Published Date: 2011-05-04 15:38:40
Subject: PRO/AH/EDR> E. coli VTEC non-O157 - Japan: O111, raw beef, alert
Archive Number: 20110504.1378
E. COLI VTEC NON-O157 - JAPAN: O111, RAW BEEF, ALERT
A ProMED-mail post
ProMED-mail is a program of the
International Society for Infectious Diseases
Date: Wed 4 May 2011
Source: The Daily Yomiuri [edited]
The operator of a yakiniku [grilled meat] barbecue restaurant chain
linked to 2 recent cases of fatal food poisoning has admitted it had
not tested raw meat served at its outlets for bacteria, as required by
the health ministry, since 2009.
"We're not strict enough [about food safety]," Yasuhiro Kanzaka,
president of Foods Forus Co., which runs the Yakiniku-zakaya Ebisu
chain, said during a press conference Mon 2 May 2011, at the firm's
headquarters in Kanazawa.
Two 6-year-old boys died, one in Takaoka, Toyama Prefecture, and one
in the city of Fukui, after eating a raw-beef dish known as yukhoe at
Yakiniku-zakaya Ebisu outlets. Both boys were found to have been
infected with the O111 strain of _E. coli_.
The company said inspections of its stock showed the victims most
likely ate beef purchased 16 Apr 2011 from a meat distributor in
Itabashi Ward, Tokyo.
The Health, Labor and Welfare Ministry requires restaurants serving
raw meat to test samples of the meat for _E. coli_ bacteria, but this
standard is not backed by legislation.
The company said it had not conducted such tests at any of its
outlets since July 2009. "We'd never had a positive result [from a
bacteria test], not once. So we assumed our meat would always be
bacteria-free," Kanzaka said.
The boy in Takaoka ate raw beef at the chain's outlet in Tonami,
Toyama Prefecture, on 21 Apr 2011, according to the prefectural
government. The boy in Fukui ate in a Yakiniku-zakaya Ebisu outlet in
the city on 17 Apr 2011, according to the Fukui prefectural
Motoi Suzuki, MD, MSc
Department of Clinical Medicine
Institute of Tropical Medicine, Nagasaki University
Date: Wed 4 May 2011
Source: Monsters and Critics [edited]
Third person dies in Japan food poisoning outbreak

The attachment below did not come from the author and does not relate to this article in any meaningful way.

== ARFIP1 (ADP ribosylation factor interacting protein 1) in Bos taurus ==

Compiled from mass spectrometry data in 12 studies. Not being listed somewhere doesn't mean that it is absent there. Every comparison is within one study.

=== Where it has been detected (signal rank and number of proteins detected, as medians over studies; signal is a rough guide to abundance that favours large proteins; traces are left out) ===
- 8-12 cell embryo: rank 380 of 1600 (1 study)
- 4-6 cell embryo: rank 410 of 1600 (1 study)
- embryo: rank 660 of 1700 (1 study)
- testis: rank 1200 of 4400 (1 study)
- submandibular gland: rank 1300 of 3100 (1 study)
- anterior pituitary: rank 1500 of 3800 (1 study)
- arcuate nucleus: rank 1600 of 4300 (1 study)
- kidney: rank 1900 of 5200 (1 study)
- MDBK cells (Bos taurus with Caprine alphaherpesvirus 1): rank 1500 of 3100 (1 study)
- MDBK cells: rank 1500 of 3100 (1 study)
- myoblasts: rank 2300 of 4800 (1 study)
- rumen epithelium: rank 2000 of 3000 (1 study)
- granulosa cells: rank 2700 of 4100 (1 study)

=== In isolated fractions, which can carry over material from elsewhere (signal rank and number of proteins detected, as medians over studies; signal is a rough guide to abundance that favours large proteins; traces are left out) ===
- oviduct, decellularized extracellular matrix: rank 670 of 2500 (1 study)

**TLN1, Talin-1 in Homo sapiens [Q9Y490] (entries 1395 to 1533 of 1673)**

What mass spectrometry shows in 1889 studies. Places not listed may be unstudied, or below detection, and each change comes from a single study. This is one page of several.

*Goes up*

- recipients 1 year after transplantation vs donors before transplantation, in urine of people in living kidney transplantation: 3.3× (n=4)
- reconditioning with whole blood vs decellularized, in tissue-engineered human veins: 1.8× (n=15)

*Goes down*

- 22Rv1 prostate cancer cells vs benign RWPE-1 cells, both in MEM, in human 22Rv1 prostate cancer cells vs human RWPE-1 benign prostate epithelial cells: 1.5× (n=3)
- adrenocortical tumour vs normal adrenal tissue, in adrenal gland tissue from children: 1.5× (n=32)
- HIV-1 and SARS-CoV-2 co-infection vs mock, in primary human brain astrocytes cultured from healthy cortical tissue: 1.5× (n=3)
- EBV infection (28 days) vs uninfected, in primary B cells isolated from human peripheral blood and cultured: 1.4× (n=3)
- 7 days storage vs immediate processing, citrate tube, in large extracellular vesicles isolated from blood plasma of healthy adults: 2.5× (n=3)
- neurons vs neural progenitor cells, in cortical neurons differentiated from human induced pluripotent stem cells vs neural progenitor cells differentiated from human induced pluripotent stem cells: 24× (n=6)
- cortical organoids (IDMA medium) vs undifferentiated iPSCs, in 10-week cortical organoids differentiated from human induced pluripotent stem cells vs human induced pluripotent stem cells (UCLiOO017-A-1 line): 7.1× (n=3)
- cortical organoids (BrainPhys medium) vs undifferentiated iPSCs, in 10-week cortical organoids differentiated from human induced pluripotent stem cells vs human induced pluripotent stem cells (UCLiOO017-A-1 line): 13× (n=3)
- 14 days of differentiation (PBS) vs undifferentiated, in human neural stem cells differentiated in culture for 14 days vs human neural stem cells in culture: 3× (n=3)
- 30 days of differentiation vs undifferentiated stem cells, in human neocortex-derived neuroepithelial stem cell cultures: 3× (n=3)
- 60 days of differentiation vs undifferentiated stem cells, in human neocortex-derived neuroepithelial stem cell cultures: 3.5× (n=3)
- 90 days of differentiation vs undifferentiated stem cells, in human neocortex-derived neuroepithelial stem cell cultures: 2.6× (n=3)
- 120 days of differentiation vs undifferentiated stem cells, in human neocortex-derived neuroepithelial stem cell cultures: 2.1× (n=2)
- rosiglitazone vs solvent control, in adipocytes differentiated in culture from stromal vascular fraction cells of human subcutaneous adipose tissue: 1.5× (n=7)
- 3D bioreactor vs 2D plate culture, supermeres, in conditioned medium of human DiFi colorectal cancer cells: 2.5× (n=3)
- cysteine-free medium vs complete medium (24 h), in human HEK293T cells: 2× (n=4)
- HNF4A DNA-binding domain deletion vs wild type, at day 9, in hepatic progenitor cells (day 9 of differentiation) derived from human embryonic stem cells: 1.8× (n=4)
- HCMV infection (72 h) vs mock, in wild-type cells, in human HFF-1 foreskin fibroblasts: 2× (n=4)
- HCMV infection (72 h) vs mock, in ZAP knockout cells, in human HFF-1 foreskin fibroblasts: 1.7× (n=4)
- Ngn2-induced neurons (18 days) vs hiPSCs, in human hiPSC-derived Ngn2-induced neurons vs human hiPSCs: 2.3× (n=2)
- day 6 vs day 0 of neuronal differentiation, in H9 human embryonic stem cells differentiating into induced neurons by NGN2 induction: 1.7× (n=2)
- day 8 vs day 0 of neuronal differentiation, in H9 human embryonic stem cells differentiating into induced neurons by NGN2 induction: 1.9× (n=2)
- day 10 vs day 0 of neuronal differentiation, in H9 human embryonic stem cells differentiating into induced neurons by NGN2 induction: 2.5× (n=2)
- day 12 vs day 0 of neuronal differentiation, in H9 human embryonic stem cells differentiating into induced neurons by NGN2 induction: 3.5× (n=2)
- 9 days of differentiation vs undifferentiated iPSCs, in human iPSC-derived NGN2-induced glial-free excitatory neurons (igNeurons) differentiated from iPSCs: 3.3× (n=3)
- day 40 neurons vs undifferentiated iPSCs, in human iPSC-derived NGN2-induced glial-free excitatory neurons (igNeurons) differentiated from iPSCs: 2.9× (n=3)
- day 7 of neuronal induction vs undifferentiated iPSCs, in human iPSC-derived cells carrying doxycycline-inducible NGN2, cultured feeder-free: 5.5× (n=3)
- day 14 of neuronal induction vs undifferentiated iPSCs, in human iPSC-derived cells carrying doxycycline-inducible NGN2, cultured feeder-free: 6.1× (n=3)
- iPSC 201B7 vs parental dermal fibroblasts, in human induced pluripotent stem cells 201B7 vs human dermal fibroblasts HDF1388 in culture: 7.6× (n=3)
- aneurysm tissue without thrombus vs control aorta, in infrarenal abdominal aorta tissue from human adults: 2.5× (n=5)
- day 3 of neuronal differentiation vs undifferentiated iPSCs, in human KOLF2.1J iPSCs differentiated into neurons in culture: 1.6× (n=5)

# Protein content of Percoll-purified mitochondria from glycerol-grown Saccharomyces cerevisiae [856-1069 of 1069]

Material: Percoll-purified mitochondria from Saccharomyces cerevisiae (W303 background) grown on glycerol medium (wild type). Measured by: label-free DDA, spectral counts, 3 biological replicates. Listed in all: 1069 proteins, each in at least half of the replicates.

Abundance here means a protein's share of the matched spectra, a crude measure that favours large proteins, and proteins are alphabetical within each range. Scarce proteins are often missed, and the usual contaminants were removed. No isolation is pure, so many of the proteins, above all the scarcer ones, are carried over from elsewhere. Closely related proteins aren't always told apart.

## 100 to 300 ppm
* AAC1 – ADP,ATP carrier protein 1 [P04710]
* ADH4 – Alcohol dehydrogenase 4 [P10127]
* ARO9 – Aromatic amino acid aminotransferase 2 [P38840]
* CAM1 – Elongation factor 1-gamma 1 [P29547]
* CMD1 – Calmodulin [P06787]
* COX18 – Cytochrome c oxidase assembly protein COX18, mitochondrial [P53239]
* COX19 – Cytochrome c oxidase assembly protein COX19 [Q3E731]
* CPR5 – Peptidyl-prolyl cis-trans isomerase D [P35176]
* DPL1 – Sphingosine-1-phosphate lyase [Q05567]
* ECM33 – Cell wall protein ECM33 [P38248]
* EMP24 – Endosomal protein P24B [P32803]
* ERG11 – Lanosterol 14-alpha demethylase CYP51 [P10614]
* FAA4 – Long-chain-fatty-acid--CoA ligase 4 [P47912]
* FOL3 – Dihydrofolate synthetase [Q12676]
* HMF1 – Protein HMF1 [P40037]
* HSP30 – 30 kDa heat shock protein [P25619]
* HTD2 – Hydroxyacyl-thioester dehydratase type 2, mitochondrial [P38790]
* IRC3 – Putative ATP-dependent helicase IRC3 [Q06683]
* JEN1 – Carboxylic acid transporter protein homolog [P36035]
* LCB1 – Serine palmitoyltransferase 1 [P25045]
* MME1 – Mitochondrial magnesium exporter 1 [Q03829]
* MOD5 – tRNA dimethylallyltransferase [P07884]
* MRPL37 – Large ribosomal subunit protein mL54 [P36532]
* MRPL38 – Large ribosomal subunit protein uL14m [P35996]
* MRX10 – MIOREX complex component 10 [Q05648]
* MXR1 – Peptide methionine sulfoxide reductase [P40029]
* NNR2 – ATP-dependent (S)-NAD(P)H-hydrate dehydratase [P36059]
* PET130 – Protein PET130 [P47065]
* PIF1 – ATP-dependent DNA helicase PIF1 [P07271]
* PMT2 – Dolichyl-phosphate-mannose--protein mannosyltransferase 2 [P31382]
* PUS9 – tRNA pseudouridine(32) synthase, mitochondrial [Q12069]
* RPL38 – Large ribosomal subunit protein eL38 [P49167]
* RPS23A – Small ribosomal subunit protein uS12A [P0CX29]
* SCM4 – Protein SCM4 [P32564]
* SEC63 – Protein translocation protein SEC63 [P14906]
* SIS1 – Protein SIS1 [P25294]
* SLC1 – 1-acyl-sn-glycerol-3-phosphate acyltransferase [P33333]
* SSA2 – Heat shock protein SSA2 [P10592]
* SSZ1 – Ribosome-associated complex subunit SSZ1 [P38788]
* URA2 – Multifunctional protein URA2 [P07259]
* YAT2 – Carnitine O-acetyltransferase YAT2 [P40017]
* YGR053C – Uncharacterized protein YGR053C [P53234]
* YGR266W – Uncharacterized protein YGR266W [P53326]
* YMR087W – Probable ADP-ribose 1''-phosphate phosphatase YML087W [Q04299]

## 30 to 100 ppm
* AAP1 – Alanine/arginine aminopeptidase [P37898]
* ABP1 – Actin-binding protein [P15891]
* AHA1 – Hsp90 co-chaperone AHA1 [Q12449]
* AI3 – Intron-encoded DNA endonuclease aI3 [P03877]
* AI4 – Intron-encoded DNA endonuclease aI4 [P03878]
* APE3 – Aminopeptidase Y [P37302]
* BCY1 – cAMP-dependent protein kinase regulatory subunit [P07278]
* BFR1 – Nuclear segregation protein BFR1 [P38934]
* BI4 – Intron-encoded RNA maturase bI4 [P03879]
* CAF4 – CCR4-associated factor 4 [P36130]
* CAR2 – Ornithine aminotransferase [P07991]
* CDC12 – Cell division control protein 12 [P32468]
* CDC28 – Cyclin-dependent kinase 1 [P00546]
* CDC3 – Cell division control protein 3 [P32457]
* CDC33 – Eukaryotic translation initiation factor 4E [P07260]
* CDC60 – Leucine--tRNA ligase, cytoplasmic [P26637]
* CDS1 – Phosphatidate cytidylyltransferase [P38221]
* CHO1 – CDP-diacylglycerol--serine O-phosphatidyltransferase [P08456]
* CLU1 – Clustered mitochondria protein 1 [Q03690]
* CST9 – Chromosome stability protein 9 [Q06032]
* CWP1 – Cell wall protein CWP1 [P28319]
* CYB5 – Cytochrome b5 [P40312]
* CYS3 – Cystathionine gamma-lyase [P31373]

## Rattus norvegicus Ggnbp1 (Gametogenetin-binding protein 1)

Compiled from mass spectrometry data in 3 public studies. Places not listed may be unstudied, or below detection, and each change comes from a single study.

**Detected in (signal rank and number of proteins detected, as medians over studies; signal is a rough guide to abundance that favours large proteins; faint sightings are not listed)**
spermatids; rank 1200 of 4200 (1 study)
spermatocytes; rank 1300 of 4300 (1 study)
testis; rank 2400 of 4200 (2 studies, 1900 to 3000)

A woman died Wednesday of food poisoning linked to a raw meat dish at
a restaurant chain in central Japan, bringing the total number of
deaths in the past week to three, news reports said.
The woman had eaten yukhoe, similar to tartare, at the same
restaurant in Tonami, Toyama prefecture, where a 6-year-old boy had
fallen ill and died Friday after eating the same dish, Jiji Press
reported. The restaurant is run by Foods Forus Co, based in nearby
Another boy died a week ago in Fukui prefecture after eating the same
dish at another of the company's restaurants. Both boys were infected
with E coli 0-111 strain.
Jiji reported Tuesday that 56 other people were confirmed to be
suffering from food poisoning after eating the same dish at four of
the company's restaurants.
The company said at a news conference that it had failed for the last
years to conduct hygiene inspections of raw meat supplied for the
dish by a
[ProMED-mail thanks Dr Suzuki for the first posting above. He added
that there have been 58 patients including 3 fatalities, the 2 6-year
old boys and one 40s female so far.
Yukhoe refers to a variety of hoe (raw dishes in Korean cuisine),
which are usually made from raw ground beef seasoned with various
spices or sauces. It is basically a Korean steak tartare
This outbreak once again underscores the relevance of non-O157
strains of verotoxin-producing _E. coli_. Non-O157 isolates such as
O26, O45, and O111 can be obtained from sheep and cattle and, although
they cause as many as 30 percent of outbreaks of VTEC (1), appear to
be somewhat less (or at least more variably) virulent in a variety of